The Pittsburgh Steelers are out of Latrobe and back at the UPMC Rooney Sports Complex, also referred to as the South Side Facility. We are already into the regular season, where everything is magnified and, you know, actually counts. The team is working through the highs and lows and dramas that go through a typical Steelers season.
How are the rookies performing? What about the players that the team signed in free agency? Who is missing time with injuries, and when are they going to be back? What are the coaches saying about what they are going to do this season that might be different from how it was a year ago?
These are the sorts of questions among many others that we have been exploring on a daily basis and will continue to do so. Football has become a year-round pastime and there is always a question to be asked, though there is rarely a concrete answer, as I’ve learned in my years of doing this.
Question: Who will return kicks and punts in 2019, and will they be the same player?
The last time the Steelers had some semblance of stability at a returner position is when Antonio Brown was there. He was a Pro Bowl performer in that capacity in 2011, gaining over 1000 return yards that season between kicks and punts. He became the first player in NFL history to gain 1000 yards in returns in addition to 1000 receiving yards in one season, and for that his cleats from that season were placed in Canton.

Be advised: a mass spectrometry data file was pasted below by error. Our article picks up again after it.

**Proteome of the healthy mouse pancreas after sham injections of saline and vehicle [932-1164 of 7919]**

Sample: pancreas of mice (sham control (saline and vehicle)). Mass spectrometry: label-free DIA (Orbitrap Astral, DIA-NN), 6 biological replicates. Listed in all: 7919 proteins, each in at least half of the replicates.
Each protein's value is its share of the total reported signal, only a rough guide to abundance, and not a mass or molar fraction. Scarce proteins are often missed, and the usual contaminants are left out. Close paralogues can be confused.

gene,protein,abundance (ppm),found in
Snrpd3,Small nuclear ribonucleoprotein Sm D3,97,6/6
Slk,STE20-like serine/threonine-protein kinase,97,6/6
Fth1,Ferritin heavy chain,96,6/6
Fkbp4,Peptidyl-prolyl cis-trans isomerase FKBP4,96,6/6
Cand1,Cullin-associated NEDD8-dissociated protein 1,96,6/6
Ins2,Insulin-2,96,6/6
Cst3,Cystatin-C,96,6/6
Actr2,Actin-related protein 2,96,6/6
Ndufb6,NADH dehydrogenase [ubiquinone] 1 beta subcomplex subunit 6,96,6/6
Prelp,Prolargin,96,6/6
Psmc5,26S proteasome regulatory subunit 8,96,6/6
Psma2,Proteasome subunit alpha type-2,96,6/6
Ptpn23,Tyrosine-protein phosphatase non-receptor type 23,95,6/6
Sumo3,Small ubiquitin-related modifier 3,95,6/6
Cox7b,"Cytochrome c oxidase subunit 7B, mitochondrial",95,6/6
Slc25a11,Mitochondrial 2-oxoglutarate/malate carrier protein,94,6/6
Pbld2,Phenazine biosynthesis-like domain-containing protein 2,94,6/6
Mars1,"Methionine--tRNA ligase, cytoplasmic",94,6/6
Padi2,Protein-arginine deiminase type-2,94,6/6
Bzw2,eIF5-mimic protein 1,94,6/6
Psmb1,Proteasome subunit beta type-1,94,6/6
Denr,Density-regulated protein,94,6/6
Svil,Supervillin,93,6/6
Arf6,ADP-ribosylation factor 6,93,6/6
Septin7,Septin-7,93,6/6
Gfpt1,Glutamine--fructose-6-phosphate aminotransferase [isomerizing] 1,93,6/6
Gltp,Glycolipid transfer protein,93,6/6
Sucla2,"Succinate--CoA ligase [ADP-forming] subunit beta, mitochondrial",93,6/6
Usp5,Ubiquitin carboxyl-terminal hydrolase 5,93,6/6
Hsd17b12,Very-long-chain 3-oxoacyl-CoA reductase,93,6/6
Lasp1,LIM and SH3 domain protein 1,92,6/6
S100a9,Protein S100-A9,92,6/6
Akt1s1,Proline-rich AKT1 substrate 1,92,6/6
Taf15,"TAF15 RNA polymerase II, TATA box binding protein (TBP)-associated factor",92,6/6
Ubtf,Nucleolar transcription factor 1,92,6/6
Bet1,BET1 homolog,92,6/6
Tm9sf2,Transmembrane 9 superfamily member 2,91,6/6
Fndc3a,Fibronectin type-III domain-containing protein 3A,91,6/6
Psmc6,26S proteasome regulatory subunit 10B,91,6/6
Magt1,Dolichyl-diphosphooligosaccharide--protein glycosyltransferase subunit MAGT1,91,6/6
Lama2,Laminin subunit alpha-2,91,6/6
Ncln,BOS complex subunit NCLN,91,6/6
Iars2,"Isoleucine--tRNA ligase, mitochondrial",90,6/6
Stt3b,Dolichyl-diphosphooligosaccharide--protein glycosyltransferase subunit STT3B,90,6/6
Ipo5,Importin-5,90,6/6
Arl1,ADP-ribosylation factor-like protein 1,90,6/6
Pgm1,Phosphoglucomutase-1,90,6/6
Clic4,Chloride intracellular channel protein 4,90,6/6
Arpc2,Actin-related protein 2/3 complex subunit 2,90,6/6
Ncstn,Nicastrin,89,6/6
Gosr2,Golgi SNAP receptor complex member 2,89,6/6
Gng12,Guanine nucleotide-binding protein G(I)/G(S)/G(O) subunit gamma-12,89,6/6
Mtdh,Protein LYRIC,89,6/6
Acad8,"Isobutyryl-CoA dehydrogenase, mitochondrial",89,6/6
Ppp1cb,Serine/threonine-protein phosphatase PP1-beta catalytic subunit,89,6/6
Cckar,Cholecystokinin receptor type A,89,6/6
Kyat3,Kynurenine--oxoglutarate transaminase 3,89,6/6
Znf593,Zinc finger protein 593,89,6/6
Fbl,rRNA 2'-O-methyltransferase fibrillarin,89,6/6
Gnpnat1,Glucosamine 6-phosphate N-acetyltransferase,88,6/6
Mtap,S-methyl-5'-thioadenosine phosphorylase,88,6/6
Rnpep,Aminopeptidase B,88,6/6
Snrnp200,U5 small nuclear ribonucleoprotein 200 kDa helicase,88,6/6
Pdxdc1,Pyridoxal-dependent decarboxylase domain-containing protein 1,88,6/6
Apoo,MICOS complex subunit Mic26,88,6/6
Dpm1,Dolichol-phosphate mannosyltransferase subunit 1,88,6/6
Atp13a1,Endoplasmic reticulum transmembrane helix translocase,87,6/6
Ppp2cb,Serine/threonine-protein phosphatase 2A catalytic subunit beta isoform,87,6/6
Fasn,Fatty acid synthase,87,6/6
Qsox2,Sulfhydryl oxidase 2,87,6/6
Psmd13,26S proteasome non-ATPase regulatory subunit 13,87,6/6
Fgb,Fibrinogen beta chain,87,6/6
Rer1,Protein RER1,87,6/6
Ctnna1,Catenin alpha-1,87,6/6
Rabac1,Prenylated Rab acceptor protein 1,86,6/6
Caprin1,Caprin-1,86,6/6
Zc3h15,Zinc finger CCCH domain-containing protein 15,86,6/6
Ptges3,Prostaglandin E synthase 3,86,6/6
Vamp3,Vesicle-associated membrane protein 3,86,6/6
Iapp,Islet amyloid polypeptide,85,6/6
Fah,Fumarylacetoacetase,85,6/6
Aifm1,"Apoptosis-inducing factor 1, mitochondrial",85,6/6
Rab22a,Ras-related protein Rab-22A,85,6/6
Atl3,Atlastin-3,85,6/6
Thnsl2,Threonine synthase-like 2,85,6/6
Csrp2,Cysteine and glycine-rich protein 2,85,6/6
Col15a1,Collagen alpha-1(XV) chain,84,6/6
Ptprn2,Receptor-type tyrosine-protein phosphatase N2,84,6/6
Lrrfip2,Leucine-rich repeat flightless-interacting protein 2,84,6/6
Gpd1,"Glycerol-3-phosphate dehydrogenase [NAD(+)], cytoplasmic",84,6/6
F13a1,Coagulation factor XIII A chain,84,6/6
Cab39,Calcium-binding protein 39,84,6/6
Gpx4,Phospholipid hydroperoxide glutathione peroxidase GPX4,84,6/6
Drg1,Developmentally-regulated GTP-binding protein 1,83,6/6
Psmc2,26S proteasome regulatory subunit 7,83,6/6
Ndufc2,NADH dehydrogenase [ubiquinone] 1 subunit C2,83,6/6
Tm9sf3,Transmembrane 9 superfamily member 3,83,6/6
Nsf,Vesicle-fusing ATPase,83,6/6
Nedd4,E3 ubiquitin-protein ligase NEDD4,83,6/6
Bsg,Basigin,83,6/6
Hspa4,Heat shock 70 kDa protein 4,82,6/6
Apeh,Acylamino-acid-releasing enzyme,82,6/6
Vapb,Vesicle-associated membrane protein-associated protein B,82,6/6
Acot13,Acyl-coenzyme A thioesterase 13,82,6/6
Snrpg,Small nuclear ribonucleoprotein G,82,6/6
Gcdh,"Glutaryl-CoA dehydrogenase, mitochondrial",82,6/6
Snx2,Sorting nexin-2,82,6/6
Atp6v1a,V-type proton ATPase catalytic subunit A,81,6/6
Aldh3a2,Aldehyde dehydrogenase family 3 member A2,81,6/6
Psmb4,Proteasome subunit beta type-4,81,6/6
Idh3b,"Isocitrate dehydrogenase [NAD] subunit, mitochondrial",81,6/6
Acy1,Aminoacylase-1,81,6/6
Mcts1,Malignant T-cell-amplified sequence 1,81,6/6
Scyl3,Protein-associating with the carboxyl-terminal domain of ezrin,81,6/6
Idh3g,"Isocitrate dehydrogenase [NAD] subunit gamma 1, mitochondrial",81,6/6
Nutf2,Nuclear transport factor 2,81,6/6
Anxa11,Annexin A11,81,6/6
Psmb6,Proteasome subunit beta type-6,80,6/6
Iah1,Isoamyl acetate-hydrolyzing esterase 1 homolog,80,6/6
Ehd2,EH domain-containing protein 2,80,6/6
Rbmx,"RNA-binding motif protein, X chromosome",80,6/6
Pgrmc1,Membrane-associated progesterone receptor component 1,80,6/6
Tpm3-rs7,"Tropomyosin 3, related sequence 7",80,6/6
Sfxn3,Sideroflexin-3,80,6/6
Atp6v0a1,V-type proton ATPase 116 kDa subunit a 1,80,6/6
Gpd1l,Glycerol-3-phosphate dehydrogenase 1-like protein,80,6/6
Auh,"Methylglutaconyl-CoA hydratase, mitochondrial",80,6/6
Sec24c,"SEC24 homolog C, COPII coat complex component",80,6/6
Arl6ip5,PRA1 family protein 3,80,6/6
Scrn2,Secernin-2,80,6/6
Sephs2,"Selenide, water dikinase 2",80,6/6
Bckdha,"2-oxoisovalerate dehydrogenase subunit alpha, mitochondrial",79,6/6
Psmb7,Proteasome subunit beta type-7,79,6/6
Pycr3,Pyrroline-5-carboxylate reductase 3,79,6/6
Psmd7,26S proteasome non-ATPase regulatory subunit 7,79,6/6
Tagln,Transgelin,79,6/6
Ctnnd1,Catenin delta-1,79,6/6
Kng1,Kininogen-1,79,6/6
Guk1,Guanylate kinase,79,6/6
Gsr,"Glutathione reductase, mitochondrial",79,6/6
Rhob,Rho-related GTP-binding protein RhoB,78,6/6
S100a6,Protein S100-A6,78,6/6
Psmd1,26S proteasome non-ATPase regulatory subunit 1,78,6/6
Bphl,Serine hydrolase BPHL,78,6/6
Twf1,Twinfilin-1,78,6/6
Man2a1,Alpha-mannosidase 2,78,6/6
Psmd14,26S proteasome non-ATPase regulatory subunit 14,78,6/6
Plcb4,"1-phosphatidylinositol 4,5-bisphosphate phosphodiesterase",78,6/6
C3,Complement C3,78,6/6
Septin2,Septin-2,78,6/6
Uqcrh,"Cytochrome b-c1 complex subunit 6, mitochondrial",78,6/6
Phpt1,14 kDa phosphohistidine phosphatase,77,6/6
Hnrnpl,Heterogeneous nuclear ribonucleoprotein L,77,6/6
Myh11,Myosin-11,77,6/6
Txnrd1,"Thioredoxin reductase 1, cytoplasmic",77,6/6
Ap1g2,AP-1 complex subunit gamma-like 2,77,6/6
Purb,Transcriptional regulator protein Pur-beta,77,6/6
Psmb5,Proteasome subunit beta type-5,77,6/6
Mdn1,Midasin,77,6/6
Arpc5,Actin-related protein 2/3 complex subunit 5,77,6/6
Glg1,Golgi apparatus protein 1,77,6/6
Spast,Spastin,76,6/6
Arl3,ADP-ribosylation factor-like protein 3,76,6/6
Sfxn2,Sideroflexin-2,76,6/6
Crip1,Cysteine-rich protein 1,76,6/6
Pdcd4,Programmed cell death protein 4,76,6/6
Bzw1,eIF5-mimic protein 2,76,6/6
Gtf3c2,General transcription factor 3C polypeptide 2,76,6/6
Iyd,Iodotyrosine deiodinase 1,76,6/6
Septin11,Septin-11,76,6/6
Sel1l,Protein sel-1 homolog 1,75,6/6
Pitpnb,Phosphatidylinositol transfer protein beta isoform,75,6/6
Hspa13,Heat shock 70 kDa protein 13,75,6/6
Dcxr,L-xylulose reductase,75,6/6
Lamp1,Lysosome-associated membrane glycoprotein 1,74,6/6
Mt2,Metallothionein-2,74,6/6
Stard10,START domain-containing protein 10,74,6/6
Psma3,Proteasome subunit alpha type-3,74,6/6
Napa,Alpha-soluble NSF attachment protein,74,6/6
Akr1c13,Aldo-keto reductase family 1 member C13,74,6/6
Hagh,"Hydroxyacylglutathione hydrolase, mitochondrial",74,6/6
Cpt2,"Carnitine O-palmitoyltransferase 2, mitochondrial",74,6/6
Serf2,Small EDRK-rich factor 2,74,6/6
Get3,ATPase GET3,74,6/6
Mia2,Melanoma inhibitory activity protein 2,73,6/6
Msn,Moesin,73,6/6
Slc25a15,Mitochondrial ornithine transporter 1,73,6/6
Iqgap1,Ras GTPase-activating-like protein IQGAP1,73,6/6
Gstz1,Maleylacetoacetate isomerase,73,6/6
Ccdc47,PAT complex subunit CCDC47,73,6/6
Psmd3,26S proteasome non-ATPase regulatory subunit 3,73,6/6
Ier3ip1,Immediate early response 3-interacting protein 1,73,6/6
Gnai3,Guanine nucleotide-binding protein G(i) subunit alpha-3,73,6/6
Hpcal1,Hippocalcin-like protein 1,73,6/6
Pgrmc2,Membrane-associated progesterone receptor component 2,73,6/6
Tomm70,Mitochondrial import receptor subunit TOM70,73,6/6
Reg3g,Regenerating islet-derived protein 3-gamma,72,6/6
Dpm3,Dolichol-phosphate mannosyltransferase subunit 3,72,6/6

Since then, the Steelers took him off kick return duties, and they tried and tried to get him off punts for the longest time, only fully managing to do so recently. In between, they have had everybody from Jacoby Jones to Dri Archer, Martavis Bryant, even Markus Wheaton attempting returns in some capacity. Chris Rainey may have actually been one of the more successful. JuJu Smith-Schuster did alright as a kick returner in 2017, his end-of-season numbers bolstered by a touchdown in the finale, but he’s obviously not going to be back there.
Last season, the team traded for Ryan Switzer with a mind toward him handling both return jobs. He did that, but his numbers were pedestrian at best. It’s hard to establish a rhythm with your return unit when you come into the group in late August.
He is obviously going to be in the mix, but there are others as well, including Diontae Johnson, the third-round rookie wide receiver. Perhaps you could even throw in a wildcard like Diontae Spencer, the CFL player who recently got some buzz at OTAs.
Regardless of who takes over one or both return jobs this year, the entire unit has to be better. The Steelers can’t keep starting every possession from within their own 25-yard line on kickoffs. You need to give your offense the occasional short field.